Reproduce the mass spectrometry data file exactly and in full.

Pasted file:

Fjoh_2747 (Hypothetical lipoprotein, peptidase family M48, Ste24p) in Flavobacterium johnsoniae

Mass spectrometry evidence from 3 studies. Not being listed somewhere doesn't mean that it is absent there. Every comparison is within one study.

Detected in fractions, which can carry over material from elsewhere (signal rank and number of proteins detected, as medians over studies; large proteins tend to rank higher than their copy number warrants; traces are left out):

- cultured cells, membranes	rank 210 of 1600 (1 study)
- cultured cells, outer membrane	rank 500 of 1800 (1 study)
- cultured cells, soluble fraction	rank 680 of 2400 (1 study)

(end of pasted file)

Fjoh_2747 (Hypothetical lipoprotein, peptidase family M48, Ste24p) in Flavobacterium johnsoniae

Mass spectrometry evidence from 3 studies. Not being listed somewhere doesn't mean that it is absent there. Every comparison is within one study.

Detected in fractions, which can carry over material from elsewhere (signal rank and number of proteins detected, as medians over studies; large proteins tend to rank higher than their copy number warrants; traces are left out):

- cultured cells, membranes	rank 210 of 1600 (1 study)
- cultured cells, outer membrane	rank 500 of 1800 (1 study)
- cultured cells, soluble fraction	rank 680 of 2400 (1 study)